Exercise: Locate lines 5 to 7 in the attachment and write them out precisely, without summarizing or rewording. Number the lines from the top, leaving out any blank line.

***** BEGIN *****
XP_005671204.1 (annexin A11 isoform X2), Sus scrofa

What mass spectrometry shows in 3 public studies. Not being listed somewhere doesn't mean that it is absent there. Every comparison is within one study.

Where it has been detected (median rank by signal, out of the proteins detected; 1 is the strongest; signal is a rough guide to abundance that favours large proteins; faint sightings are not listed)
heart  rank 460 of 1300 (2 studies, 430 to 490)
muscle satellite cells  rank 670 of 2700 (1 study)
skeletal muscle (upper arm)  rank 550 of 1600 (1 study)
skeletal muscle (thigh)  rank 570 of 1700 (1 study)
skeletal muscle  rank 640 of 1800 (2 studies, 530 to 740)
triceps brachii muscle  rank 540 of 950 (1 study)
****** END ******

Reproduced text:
muscle satellite cells  rank 670 of 2700 (1 study)
skeletal muscle (upper arm)  rank 550 of 1600 (1 study)
skeletal muscle (thigh)  rank 570 of 1700 (1 study)